The Chinese Communist Party: Timeline
A History of Violence
From the time the Chinese Communist Party came to power in 1949 up through today, between 65 and 80 million people have been killed or died unnatural deaths at the hands of China’s Communist Party. The following summary highlights several notorious CCP campaigns.
Land Reform, Suppression of Counterrevolutionaries Campaigns
(1950–1952; 2.4–5 million killed)
Under the guise of “land reform” and suppressing “reactionaries,” within two short years Chinese authorities killed 2.4 million people, according to the CCP’s own figures. Some put the figure at 5 million. With its violence the CCP achieved three goals: 1) the total elimination of village leaders, who were replaced with CCP authorities; 2) obtaining, from those killed, massive personal wealth; and 3) instilling deep, lasting fear of the CCP.
Five Anti’s Campaign
(1/1952–10/1952; tens of thousands killed or driven to suicide, hundreds of thousands imprisoned in forced labor camps)
Using the pretext of “financial reform,” the CCP regime targeted capitalists and business owners across China in a show of force and terror. Victims were often forced to pay arbitrary “taxes” that well exceeded total holdings. Tens of thousands were killed outright, with thousands more being driven to suicide by the trauma of arrests, social ostracism, brainwashing, and punishment.
Great Leap Forward
(1959–1961; 30–40 million dead)
In an terribly ill-conceived plan to double China’s steel production, the CCP essentially turned the nation into one large labor camp. The fanatical drive required all Chinese to take part in steel-making. Farmers, forced to participate, abandoned their crops to rot in the fields. Local officials meanwhile falsely reported large crop yields, further feeding the zeal. The result: over 30 million starved to death, and the country was plunged into economic depression. In the aftermath CCP propagandists rationalized the calamity as a “natural disaster.” No disasters, however, were recorded at the time.
(1966–1976; 7–8 million killed or driven to suicide)
The Great Proletarian Cultural Revolution aimed for nothing less than destruction of all traditional Chinese culture and values. The campaign reached such a frenzy that children would beat or even kill parents, teachers, and elders; many turned them in to authorities for torture or public humiliation. Killing became among CCP factions a way to prove one’s “revolutionary” status. So chaotic were the times that rampant cannibalism broke out in multiple regions. “The outside world obtained a glimpse of the violence,” according to China scholar Kenneth Lieberthal, only “when trussed-up corpses, many without heads, began floating down the Pear River into Hong Kong.”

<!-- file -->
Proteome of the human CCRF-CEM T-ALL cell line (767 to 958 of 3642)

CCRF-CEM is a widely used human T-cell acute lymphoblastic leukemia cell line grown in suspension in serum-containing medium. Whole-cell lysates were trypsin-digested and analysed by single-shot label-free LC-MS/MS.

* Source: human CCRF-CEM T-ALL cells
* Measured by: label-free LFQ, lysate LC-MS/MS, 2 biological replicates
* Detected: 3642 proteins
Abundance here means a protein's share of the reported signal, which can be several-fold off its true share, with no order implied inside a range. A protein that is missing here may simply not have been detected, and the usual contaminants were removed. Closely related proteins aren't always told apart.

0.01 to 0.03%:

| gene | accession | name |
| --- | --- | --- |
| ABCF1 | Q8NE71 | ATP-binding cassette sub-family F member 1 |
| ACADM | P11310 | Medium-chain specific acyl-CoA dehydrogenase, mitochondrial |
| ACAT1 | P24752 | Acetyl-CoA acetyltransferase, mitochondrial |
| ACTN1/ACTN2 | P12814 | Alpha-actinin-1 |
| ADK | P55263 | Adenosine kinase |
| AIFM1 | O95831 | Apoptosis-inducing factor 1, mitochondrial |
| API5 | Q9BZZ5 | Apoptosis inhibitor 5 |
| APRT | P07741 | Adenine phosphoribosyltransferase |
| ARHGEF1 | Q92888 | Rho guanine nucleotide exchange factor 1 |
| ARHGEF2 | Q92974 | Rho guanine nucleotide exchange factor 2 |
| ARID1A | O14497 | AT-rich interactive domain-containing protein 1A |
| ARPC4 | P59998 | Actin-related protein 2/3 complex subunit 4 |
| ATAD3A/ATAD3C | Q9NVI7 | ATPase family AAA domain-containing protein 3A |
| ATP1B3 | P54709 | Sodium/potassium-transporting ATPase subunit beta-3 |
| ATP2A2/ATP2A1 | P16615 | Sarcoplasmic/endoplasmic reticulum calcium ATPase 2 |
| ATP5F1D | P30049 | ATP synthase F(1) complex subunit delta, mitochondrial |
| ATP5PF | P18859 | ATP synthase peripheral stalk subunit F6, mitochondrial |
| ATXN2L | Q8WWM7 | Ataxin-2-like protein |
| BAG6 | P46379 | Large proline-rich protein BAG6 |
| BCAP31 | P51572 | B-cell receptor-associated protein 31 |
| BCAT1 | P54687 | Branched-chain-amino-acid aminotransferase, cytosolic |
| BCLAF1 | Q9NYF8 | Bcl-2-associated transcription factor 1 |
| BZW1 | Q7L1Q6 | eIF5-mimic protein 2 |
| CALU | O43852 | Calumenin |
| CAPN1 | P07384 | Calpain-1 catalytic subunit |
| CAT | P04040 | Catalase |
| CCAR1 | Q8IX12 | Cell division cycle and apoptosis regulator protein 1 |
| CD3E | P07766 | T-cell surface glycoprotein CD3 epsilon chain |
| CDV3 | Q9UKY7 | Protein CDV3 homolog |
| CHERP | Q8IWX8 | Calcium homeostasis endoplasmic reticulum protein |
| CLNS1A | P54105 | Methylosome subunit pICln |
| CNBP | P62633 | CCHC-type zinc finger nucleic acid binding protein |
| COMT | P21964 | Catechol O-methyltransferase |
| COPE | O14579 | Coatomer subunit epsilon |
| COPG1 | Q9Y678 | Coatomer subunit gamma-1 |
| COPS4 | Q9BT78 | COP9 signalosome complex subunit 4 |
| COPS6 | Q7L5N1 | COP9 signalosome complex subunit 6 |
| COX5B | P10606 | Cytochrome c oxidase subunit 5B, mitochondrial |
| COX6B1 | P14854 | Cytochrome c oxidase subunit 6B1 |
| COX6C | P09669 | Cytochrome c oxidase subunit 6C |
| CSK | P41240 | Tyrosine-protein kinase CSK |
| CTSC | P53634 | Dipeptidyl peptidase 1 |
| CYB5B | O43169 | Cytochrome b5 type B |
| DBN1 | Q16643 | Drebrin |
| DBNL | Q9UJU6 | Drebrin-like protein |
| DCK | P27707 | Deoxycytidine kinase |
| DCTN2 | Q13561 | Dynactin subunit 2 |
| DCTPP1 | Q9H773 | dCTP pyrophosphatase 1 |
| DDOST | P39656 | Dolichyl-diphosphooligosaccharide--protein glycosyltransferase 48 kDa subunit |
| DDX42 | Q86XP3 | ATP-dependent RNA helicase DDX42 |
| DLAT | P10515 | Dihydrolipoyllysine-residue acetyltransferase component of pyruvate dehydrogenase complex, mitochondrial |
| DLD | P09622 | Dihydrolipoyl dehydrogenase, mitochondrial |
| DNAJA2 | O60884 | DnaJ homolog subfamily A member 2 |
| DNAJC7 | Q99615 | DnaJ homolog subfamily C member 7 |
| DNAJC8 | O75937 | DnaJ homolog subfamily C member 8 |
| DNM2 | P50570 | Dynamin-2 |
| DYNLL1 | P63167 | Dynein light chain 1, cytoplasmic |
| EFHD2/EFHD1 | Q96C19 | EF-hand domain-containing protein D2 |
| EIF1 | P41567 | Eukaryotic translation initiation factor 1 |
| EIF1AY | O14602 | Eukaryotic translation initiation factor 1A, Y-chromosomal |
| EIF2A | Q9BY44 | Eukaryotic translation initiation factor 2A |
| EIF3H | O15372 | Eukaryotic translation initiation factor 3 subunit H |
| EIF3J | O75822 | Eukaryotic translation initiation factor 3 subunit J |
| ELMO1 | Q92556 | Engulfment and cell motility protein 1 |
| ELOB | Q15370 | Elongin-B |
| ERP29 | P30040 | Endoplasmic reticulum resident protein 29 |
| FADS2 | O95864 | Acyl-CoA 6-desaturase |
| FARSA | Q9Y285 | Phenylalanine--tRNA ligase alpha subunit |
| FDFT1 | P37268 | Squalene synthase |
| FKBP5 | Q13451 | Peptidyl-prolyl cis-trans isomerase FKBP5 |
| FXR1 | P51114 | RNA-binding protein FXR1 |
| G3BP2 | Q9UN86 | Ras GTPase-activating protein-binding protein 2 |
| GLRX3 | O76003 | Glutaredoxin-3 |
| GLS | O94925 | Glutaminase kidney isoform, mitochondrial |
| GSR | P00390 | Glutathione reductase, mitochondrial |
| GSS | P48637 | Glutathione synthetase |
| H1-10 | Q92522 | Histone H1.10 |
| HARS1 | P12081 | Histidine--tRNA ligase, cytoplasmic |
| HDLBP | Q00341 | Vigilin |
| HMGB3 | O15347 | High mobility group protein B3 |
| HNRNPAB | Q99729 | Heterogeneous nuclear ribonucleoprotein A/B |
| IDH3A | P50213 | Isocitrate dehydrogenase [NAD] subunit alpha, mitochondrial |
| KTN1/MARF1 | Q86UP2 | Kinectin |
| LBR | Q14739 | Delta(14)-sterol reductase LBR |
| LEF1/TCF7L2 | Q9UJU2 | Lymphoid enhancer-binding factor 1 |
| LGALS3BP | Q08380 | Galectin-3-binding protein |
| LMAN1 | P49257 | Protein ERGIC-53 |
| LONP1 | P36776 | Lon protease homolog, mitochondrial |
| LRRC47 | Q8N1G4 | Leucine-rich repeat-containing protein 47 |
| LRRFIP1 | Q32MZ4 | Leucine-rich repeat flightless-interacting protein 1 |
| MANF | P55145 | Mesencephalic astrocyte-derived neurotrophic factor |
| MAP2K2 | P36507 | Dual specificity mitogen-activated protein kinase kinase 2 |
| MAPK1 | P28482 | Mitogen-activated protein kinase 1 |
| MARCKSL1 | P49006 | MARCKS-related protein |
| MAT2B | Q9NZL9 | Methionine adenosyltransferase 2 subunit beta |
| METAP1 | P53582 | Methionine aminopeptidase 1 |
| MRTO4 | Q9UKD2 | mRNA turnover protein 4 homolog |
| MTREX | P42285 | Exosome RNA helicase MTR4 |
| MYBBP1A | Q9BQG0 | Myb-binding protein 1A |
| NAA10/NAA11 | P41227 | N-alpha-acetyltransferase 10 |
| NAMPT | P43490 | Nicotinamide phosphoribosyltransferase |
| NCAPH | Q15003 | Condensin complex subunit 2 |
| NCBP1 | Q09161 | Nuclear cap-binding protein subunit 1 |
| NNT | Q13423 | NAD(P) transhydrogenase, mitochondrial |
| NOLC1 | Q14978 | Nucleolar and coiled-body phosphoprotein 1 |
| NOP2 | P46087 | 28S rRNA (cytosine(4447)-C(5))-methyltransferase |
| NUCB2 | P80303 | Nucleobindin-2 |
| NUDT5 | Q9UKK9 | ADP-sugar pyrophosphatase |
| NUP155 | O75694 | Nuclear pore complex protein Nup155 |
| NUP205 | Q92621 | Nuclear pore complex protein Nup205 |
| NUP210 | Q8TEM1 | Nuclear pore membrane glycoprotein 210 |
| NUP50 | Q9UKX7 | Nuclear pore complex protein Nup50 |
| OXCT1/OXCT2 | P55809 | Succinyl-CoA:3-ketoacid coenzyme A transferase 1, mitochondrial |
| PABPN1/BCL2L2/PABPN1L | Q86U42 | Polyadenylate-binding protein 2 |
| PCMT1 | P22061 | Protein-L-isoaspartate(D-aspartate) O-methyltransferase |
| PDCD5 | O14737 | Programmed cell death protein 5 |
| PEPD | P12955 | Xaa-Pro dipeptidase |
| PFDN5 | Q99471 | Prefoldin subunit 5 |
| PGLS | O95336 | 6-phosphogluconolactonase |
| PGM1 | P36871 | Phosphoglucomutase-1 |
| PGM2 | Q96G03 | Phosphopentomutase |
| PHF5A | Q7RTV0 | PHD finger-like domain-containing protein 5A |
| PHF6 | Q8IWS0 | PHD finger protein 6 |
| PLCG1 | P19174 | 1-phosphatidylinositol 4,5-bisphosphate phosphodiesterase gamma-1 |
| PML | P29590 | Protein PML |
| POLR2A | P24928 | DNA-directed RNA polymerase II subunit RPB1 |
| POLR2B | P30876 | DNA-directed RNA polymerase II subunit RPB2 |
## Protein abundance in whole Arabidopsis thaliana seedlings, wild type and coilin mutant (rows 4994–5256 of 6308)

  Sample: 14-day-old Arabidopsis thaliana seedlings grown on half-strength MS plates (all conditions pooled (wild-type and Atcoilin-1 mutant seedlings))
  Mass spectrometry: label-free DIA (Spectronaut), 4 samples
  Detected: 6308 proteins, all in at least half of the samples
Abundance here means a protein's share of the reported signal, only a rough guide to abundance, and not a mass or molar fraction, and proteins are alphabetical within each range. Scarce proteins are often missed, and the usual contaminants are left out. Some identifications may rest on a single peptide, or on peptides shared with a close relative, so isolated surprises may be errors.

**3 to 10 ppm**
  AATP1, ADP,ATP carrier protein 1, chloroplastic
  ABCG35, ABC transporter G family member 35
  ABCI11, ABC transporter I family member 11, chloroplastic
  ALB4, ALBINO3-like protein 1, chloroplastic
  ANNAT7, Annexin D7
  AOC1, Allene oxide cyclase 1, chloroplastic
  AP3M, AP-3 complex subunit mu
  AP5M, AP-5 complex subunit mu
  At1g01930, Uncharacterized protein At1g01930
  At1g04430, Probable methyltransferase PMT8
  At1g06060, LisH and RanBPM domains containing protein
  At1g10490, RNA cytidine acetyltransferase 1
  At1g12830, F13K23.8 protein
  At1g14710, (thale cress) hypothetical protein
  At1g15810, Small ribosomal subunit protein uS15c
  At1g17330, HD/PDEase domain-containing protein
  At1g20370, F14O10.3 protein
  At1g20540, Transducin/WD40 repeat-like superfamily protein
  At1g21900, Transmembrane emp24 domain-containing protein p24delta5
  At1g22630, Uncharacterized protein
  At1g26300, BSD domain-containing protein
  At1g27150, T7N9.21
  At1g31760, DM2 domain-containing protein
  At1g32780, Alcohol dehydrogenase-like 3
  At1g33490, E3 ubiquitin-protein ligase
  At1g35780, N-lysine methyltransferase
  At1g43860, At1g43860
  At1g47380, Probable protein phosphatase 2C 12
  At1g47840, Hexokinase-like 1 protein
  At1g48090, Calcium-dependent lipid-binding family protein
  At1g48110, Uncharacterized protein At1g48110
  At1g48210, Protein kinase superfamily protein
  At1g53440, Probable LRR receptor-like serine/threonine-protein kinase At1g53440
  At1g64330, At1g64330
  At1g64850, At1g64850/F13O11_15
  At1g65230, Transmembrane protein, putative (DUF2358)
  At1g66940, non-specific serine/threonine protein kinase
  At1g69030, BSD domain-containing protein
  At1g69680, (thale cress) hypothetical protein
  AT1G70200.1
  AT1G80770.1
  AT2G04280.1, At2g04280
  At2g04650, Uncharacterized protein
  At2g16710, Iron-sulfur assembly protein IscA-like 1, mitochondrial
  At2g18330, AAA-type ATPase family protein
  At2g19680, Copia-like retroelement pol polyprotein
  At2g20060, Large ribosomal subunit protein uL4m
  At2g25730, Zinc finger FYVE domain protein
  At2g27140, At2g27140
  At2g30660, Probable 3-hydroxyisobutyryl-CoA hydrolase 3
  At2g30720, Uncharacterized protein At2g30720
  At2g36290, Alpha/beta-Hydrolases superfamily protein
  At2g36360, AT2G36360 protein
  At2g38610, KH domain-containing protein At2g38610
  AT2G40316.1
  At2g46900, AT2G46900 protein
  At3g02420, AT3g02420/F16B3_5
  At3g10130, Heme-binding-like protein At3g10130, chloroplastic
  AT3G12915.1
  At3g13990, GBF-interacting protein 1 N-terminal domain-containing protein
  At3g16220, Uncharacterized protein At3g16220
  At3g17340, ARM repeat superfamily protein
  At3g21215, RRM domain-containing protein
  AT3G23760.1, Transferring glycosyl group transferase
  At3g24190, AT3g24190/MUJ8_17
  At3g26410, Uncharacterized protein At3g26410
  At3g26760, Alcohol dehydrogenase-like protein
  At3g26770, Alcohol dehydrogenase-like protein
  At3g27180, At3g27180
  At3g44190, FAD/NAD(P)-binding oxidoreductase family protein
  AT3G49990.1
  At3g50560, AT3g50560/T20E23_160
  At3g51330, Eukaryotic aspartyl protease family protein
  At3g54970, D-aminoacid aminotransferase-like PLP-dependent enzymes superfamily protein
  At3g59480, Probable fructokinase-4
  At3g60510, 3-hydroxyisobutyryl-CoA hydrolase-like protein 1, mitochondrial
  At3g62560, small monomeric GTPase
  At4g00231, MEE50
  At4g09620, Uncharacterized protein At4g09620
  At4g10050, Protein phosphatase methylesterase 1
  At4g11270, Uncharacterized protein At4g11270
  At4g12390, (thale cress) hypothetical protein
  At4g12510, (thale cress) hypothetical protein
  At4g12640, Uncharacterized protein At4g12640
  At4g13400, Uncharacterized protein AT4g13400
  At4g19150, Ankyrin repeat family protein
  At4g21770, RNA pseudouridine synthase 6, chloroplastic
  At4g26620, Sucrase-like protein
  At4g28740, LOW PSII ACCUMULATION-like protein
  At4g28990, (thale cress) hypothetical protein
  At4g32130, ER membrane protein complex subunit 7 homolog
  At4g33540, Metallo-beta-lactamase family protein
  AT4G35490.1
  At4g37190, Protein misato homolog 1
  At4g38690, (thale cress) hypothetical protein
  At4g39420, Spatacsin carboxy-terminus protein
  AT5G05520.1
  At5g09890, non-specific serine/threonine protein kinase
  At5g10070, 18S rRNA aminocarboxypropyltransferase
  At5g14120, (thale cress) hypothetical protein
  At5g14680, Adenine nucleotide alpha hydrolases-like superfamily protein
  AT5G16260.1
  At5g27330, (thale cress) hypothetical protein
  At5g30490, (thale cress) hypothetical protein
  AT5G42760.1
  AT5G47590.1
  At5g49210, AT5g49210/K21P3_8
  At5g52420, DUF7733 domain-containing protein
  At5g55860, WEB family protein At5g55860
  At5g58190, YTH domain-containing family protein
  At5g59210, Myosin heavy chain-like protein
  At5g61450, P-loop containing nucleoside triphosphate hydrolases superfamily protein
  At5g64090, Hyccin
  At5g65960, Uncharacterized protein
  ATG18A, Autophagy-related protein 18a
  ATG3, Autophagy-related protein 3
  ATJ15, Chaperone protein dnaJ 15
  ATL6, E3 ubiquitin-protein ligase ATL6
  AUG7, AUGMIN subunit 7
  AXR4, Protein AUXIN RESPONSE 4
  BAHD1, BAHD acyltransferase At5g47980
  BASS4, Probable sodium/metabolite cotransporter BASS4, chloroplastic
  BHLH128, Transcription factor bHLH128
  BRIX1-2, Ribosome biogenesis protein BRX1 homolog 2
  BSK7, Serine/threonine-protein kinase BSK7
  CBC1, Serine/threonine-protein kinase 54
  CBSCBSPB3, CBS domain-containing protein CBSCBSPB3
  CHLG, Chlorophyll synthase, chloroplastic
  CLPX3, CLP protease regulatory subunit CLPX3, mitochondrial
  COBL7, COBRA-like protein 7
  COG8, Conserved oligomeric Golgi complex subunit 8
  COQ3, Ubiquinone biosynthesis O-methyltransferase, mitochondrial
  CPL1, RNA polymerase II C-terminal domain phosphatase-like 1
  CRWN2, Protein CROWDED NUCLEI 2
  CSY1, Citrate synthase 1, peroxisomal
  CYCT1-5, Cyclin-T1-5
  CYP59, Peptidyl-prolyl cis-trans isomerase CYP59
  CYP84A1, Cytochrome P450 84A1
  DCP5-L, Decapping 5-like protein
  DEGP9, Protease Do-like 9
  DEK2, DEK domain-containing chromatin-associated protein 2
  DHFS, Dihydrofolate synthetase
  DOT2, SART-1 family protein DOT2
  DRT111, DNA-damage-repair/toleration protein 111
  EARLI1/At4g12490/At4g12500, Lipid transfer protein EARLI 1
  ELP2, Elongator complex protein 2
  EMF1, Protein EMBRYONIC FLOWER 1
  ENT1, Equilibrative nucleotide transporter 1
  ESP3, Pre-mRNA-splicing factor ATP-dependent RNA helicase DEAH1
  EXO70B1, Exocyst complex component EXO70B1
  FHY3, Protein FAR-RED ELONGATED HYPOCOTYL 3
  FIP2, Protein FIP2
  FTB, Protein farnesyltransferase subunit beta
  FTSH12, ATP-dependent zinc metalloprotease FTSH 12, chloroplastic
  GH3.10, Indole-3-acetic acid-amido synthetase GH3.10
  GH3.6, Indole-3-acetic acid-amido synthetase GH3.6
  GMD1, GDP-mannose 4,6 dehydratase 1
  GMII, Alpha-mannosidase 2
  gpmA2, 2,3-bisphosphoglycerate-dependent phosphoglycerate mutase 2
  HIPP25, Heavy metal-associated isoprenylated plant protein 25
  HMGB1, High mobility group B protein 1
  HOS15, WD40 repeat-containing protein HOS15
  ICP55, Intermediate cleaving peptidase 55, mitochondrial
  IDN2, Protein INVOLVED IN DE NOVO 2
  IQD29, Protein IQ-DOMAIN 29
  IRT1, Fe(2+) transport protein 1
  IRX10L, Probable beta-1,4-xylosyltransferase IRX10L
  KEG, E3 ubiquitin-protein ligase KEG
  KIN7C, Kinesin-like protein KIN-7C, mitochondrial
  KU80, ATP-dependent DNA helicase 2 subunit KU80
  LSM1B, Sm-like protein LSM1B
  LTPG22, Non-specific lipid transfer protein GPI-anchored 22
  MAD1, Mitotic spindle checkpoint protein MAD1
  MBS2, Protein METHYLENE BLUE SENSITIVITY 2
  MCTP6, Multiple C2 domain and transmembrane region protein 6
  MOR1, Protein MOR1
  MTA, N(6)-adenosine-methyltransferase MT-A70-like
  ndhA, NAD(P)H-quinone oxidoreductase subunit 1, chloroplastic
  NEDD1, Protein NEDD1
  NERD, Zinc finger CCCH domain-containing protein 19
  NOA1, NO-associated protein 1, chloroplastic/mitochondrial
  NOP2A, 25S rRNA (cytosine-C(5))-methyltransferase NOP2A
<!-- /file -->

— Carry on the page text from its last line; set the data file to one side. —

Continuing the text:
1989 Tiananmen Square Massacre
(June 4th, 1989; 600–3,000 killed)
The CCP leadership brought a violent end to months of student-led sit-ins and hunger strikes on Beijing’s Tiananmen Square by ordering armed military to take the Square by force. The unarmed students were gunned down or crushed under tanks in a horrific bloodbath. To this day the CCP has not apologized or admitted any wrongdoing in the tragedy.
In July 1999 then-CCP-Chairman Jiang Zemin, resentful of Falun Gong’s popularity, ordered the peaceful group “eradicated.” The ensuing campaign—violent and brutal—has been seen by many, like CCN Senior Analyst Willy Lam, as “a throw-back to the Cultural Revolution.” Some 30,000 cases of torture and abuse in custody have been documented, while as many as 3 million languish in jails and forced labor camps. Women are subjected to rape, forced abortions, and sexual violations by authorities. The campaign is believed to the largest, longest, most systematic, and costly campaign ever against a single group of people in China.